The Hoh Rain Forest is a lush, green wonderland, with mosses and ferns covering every tree and surface.

Hurricane Ridge is the park's most accessible mountain, located 17 miles south of Port Angeles.

Kalaloch, on the Olympic Peninsula's southwest coast, is a popular tourist destination. Three national wildlife refuges protect the ocean and offshore islands.

This glacially carved lake has depths of up to 624 feet and is thousands of years old. The ice retreat left a steep valley filled with Lake Crescent's waters.

At 40 miles southwest of Lake Crescent and 70 miles north of Port Angeles, Rialto Beach is a great place to see sea lions, seals, otters and whales, as well as seabirds and eagles. The beach is described as "intense" and "pure power of nature."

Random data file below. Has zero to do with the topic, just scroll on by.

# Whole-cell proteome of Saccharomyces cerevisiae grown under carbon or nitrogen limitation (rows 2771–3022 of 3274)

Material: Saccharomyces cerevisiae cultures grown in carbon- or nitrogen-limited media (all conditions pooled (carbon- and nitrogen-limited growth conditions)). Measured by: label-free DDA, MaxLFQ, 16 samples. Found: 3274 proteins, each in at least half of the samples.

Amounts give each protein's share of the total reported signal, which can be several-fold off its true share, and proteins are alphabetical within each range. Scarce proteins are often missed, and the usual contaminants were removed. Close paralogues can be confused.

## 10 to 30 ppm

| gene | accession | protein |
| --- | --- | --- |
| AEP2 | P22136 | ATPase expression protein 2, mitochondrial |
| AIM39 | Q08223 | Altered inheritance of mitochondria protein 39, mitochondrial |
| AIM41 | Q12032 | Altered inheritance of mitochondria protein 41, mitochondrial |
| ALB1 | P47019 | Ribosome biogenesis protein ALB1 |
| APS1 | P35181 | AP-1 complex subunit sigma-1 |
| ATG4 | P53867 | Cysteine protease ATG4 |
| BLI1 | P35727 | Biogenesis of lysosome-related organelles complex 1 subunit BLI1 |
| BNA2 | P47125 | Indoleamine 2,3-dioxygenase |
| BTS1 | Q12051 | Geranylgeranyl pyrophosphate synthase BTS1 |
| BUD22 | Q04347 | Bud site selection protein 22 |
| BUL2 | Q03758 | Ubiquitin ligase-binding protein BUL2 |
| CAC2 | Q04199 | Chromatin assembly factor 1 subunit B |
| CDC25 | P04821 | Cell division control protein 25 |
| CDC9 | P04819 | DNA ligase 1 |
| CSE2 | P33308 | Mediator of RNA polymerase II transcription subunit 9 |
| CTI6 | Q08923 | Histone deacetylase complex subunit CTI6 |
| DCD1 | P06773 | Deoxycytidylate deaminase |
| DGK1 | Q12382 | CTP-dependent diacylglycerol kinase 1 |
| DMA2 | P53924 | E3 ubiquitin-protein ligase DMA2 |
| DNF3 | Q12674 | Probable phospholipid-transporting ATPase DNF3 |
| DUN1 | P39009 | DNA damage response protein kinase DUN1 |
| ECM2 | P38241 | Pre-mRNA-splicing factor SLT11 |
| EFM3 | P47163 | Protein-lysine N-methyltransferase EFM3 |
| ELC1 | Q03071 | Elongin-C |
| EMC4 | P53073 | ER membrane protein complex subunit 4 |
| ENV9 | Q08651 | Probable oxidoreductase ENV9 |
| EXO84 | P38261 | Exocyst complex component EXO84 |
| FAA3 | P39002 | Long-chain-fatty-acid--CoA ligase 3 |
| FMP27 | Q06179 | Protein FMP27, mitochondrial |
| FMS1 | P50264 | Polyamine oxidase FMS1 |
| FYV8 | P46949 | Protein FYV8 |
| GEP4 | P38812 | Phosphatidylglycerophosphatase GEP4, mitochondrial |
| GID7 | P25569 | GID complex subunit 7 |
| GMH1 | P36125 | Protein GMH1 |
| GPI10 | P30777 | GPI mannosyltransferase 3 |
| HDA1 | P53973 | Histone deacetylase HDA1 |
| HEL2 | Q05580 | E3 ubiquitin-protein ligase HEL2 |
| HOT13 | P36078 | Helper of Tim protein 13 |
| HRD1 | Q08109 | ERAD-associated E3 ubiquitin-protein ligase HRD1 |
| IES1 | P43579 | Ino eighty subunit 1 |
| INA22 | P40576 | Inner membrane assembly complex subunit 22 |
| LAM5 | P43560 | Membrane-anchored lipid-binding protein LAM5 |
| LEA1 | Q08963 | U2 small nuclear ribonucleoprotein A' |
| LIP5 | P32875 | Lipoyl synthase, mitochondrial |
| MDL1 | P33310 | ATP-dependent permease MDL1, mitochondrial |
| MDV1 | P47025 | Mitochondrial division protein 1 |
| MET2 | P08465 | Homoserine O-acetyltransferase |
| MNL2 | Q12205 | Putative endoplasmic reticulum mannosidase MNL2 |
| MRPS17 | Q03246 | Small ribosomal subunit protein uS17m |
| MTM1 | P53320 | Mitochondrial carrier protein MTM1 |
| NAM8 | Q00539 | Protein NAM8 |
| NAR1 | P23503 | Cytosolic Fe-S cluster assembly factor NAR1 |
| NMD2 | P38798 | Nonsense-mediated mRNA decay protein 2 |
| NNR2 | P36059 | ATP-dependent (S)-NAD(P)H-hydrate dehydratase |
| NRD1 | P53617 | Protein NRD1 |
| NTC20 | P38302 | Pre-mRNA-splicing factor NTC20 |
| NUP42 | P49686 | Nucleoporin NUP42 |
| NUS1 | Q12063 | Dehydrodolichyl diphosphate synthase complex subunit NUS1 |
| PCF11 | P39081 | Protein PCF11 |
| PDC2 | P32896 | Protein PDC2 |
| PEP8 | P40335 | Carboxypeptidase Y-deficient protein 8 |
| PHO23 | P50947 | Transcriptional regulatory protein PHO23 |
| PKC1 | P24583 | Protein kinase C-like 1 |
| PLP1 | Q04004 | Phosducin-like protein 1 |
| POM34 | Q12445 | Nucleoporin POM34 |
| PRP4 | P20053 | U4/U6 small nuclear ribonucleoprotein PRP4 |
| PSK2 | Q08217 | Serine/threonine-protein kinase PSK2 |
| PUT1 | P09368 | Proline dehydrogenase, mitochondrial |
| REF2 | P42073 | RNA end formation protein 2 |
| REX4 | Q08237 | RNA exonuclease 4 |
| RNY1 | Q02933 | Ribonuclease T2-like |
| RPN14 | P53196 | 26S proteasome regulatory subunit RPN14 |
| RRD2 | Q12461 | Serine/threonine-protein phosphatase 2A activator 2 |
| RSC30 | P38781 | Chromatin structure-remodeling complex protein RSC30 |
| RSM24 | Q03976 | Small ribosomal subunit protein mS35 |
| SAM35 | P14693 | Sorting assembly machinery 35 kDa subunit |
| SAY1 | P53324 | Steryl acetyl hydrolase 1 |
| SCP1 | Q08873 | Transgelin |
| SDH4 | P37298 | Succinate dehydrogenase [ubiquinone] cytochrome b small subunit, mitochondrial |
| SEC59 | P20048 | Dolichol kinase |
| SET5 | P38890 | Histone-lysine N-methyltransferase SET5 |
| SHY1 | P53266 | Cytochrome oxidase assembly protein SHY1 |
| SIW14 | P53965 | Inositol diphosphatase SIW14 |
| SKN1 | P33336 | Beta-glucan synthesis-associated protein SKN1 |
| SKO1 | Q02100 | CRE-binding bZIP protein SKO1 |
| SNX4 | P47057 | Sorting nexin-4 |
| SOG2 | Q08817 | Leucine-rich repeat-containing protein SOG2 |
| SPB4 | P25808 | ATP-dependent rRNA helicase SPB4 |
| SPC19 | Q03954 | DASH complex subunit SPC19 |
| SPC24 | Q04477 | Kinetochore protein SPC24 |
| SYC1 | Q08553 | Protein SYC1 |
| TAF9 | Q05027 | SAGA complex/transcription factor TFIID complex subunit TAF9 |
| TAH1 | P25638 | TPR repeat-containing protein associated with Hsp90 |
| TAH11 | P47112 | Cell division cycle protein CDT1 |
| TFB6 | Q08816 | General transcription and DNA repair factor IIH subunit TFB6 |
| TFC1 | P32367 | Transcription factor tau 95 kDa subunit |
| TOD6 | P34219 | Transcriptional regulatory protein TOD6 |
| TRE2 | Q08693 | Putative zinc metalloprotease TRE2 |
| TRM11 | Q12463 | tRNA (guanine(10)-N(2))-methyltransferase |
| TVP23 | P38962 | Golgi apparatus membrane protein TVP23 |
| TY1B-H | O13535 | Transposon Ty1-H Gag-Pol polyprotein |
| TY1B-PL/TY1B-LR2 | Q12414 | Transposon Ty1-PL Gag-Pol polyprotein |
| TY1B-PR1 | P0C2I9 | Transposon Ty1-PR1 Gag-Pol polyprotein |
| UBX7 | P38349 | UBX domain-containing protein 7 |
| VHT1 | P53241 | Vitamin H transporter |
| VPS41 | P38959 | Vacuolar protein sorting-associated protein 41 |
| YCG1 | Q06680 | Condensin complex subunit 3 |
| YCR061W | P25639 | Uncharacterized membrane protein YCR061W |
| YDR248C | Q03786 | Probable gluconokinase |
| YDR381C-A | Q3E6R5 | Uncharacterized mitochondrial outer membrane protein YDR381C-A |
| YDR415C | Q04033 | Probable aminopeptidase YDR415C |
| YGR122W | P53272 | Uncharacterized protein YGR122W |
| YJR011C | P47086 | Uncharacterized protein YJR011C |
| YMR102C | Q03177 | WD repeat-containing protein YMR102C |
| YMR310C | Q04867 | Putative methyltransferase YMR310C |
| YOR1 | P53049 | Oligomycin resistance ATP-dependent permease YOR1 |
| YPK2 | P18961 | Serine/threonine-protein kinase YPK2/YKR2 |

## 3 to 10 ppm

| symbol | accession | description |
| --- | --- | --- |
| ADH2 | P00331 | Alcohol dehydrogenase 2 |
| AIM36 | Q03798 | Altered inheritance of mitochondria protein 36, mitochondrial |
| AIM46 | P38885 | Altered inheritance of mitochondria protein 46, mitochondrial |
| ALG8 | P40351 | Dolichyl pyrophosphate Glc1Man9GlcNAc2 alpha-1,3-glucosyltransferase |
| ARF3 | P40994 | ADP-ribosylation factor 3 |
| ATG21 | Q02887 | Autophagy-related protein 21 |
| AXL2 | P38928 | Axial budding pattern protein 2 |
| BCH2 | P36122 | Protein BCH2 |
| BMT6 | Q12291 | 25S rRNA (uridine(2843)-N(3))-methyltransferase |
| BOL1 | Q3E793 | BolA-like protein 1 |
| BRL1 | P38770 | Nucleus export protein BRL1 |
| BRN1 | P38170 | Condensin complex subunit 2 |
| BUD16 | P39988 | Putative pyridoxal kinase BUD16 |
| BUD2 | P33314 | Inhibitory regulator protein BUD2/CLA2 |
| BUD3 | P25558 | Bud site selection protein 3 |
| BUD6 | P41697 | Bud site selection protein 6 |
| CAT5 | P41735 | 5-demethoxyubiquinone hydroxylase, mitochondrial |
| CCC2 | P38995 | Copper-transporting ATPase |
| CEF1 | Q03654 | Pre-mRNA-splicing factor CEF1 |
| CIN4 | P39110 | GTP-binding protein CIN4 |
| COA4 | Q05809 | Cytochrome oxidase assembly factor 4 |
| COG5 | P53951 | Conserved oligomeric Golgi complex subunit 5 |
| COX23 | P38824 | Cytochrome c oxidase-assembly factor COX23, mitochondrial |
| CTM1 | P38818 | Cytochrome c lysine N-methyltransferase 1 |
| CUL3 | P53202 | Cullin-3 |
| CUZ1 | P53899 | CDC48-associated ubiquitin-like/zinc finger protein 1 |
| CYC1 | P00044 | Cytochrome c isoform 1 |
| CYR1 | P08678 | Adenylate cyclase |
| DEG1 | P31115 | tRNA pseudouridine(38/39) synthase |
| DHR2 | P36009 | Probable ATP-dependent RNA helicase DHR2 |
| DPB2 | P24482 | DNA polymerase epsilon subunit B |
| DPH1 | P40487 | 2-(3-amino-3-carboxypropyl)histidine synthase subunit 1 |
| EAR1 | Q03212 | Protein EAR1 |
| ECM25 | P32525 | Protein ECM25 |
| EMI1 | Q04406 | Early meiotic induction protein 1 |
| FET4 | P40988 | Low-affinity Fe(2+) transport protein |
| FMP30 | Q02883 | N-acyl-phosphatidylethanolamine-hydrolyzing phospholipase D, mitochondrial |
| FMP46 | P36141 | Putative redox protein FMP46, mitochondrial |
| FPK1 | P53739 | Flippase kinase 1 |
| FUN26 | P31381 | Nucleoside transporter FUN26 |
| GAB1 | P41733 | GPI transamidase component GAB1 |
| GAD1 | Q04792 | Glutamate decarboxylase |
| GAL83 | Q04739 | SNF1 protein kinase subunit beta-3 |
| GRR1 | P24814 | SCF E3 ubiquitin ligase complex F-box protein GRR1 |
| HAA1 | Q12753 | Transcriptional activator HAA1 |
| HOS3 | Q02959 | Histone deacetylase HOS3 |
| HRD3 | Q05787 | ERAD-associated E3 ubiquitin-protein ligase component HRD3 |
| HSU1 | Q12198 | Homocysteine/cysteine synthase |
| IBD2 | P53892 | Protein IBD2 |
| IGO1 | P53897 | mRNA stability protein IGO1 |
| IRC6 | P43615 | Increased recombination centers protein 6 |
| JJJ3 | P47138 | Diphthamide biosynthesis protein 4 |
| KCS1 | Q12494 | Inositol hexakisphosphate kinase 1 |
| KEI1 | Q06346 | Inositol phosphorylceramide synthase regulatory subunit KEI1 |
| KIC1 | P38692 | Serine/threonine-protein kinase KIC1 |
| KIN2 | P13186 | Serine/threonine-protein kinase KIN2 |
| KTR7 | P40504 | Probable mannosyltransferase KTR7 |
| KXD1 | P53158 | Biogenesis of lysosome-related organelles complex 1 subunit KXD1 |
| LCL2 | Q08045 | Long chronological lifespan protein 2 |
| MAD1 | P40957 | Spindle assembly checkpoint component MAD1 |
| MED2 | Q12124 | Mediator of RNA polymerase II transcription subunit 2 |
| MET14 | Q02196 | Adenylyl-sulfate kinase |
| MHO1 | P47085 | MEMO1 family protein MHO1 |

The mile-long hike to the Sol Duc Falls overlook is probably the most popular trail in the park's Sol Duc Valley.

Recent visitors recommend this as your first stop in the park. Exhibits about Olympic National Park's natural and cultural history are found here, along with a kid-friendly "Discovery Room," a 25-minute orientation film, a bookstore, and two short nature trails.

Massive Douglas firs dominate Staircase, in Olympic National Park's southeast corner. Hiking trails abound along the Skokomish River and nearby forests.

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